Law firm picks up Caritas Anchor House’s £1m VAT case pro bono
- Credit: Vickie Flores
An international law firm has agreed to help out embattled homelessness charity Caritas Anchor House after it was hit with a £1m VAT bill earlier this year.
The significant sum was called in by HM Revenue and Customs (HMRC) after it changed the charity’s status from a homeless hostel to a residential and life skills centre.
It came as the Canning Town group began construction on flats to help homeless people get off the streets. Charity bosses claimed they were originally quoted £250,000 in VAT for the development and accused the government of an “assault” on the charity sector.
Law firm Simmons and Simmons has agreed to take up the case against HMRC pro bono as part of their access to justice scheme. Sam Grodzinski QC of Blackstone Chambers is also working on the litigation pro bono.
The VAT bill, which the law firm warns could rise to as much as £1.5million, has put the construction of the “move on” flats at risk.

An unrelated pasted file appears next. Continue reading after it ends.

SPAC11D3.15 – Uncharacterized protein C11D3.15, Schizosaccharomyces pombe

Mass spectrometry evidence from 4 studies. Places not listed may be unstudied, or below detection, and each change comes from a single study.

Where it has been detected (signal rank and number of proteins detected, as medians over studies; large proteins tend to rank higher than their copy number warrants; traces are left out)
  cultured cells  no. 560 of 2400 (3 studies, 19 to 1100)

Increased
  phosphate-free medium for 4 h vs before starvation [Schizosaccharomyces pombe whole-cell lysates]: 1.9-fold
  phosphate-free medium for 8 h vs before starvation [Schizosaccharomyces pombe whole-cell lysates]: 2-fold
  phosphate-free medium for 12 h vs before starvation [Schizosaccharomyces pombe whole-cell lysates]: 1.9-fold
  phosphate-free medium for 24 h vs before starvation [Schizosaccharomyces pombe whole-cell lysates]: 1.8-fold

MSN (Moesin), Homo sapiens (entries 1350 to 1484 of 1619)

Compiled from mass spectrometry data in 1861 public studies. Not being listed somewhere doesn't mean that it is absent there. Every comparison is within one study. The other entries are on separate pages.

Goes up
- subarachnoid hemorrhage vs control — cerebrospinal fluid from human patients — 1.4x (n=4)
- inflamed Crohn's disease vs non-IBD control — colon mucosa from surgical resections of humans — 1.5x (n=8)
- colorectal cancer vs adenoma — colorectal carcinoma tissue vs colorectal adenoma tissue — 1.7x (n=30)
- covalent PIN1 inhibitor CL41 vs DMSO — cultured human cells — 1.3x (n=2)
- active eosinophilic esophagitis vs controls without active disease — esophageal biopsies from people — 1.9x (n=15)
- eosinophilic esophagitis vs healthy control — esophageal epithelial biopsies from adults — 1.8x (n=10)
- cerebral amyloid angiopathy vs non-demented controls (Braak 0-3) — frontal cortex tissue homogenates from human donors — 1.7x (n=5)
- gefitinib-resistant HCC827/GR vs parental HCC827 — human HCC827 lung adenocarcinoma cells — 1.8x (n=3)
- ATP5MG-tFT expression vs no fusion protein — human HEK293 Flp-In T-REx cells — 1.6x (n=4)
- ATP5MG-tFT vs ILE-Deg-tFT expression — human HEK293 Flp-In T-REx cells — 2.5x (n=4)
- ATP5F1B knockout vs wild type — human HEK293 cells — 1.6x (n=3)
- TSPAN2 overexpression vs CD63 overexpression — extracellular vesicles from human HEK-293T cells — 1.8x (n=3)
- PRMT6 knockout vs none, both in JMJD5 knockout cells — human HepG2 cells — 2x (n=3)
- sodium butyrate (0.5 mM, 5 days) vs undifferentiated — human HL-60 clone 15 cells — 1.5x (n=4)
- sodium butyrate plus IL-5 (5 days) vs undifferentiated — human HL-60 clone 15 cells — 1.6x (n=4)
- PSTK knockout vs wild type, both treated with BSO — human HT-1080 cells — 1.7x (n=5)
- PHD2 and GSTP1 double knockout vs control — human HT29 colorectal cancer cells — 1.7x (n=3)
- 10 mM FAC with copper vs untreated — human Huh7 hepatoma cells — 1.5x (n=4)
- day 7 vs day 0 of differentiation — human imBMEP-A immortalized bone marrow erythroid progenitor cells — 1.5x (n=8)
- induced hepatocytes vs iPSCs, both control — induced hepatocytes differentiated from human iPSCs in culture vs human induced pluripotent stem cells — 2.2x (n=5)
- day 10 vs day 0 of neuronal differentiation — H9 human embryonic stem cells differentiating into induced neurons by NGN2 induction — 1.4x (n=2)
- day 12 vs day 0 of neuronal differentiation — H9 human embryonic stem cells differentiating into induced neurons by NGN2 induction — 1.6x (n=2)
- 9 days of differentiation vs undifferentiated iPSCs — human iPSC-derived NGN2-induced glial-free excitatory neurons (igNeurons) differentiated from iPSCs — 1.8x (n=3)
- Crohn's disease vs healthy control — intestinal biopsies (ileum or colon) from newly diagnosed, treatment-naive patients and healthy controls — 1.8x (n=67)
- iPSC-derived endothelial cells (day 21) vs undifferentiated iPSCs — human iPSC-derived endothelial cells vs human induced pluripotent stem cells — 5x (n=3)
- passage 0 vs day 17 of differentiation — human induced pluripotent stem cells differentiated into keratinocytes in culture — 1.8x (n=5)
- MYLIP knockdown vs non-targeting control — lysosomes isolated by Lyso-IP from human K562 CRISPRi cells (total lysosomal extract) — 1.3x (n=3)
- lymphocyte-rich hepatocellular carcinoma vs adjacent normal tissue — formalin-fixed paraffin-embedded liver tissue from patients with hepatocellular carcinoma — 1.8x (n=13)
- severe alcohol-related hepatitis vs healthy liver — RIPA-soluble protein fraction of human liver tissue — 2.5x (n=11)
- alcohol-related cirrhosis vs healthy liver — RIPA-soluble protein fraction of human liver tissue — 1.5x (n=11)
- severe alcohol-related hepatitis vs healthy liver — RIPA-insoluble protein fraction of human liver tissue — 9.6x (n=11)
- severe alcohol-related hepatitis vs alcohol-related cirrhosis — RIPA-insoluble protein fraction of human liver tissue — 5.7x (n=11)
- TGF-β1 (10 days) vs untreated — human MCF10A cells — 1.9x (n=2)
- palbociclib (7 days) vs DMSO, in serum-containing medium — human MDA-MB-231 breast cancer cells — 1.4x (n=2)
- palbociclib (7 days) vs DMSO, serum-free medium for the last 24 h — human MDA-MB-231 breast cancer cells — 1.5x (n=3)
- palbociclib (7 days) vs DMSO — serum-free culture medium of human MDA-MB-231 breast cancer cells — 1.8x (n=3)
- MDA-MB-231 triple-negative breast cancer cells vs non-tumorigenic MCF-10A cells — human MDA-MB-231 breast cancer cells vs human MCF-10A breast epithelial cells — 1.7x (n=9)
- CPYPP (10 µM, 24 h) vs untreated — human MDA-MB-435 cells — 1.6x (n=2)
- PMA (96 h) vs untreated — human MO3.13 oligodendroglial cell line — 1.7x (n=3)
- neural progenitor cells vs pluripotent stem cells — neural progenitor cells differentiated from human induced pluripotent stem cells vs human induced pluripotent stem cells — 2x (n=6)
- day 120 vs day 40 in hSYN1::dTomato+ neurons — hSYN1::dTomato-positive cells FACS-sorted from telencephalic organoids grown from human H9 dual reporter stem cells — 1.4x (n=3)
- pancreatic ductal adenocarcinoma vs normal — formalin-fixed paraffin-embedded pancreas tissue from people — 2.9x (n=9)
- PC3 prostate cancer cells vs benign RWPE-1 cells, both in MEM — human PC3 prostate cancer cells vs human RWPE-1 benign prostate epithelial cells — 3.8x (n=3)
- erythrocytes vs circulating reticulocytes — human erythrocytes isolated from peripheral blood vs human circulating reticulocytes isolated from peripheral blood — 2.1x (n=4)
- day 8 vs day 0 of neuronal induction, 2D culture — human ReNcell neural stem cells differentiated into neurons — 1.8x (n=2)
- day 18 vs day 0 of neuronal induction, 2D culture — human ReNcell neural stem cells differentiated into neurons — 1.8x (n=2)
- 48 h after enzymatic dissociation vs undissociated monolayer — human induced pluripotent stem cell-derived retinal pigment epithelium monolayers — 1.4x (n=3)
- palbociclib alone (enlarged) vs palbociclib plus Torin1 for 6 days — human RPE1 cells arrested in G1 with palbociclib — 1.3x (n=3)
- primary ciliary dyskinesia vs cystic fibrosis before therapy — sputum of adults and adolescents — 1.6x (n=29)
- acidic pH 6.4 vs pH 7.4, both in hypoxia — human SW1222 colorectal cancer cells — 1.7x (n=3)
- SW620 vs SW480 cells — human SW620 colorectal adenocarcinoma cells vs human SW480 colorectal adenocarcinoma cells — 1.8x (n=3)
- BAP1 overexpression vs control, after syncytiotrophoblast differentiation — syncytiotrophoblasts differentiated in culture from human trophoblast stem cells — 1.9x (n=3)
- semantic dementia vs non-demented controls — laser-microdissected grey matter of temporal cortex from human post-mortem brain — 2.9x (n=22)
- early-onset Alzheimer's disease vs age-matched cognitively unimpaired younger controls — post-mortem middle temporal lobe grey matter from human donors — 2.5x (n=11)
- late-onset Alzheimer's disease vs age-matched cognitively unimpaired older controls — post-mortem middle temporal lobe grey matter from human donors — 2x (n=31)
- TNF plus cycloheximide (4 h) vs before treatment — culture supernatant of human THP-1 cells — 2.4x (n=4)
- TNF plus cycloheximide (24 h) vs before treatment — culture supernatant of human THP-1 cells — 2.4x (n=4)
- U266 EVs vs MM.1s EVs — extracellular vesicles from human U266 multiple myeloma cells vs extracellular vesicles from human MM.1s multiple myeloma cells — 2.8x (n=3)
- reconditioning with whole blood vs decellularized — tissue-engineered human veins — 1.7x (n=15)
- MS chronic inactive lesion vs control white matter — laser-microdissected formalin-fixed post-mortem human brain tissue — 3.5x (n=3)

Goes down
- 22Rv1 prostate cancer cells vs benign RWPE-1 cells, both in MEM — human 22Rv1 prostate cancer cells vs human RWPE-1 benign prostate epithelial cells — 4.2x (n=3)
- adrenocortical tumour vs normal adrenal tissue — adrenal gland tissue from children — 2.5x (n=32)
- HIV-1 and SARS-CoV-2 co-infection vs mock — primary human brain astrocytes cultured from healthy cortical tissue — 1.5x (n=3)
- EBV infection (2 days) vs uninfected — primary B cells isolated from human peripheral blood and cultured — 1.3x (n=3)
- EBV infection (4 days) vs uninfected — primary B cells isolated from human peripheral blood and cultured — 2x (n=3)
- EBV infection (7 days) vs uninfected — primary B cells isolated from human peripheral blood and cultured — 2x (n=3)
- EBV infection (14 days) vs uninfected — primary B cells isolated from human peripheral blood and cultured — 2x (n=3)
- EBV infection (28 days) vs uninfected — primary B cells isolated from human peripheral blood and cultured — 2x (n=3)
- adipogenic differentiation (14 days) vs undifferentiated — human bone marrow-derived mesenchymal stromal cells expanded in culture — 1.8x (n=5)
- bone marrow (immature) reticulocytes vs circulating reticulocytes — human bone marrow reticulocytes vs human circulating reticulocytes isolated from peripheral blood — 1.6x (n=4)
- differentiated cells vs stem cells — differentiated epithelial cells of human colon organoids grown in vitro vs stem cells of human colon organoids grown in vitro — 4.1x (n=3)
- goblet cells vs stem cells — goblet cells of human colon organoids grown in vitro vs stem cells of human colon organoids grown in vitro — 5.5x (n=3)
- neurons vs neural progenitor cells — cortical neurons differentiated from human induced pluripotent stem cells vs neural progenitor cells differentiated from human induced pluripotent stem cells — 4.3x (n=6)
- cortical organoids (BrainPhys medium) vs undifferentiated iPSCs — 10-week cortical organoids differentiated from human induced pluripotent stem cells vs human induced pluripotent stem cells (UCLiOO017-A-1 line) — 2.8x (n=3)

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Partner and head of contentious tax, Nick Skerrett, said: “This situation poses a serious threat to [the charity’s] services which provide enormous benefits to society and the areas in which we work.
“Through our dedicated commitment to providing access to justice to those who are most in need, we fully support Caritas Anchor House in their appeal of this application.”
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Keith Fernett, chief executive of Caritas Anchor House, said: We believe we’re being unreasonably penalised for treating our clients with respect and that HMRC is not taking a balanced view of the work we do.
He added: “We have worked incredibly hard to deliver a level of service with a reliance on donations and relatively little government funding.
“We hope the team at Simmons and Simmons can reverse HMRC’s decision and allow us to continue making a huge difference to people’s lives. Otherwise our work is at risk and local authority services will be put under greater pressure.”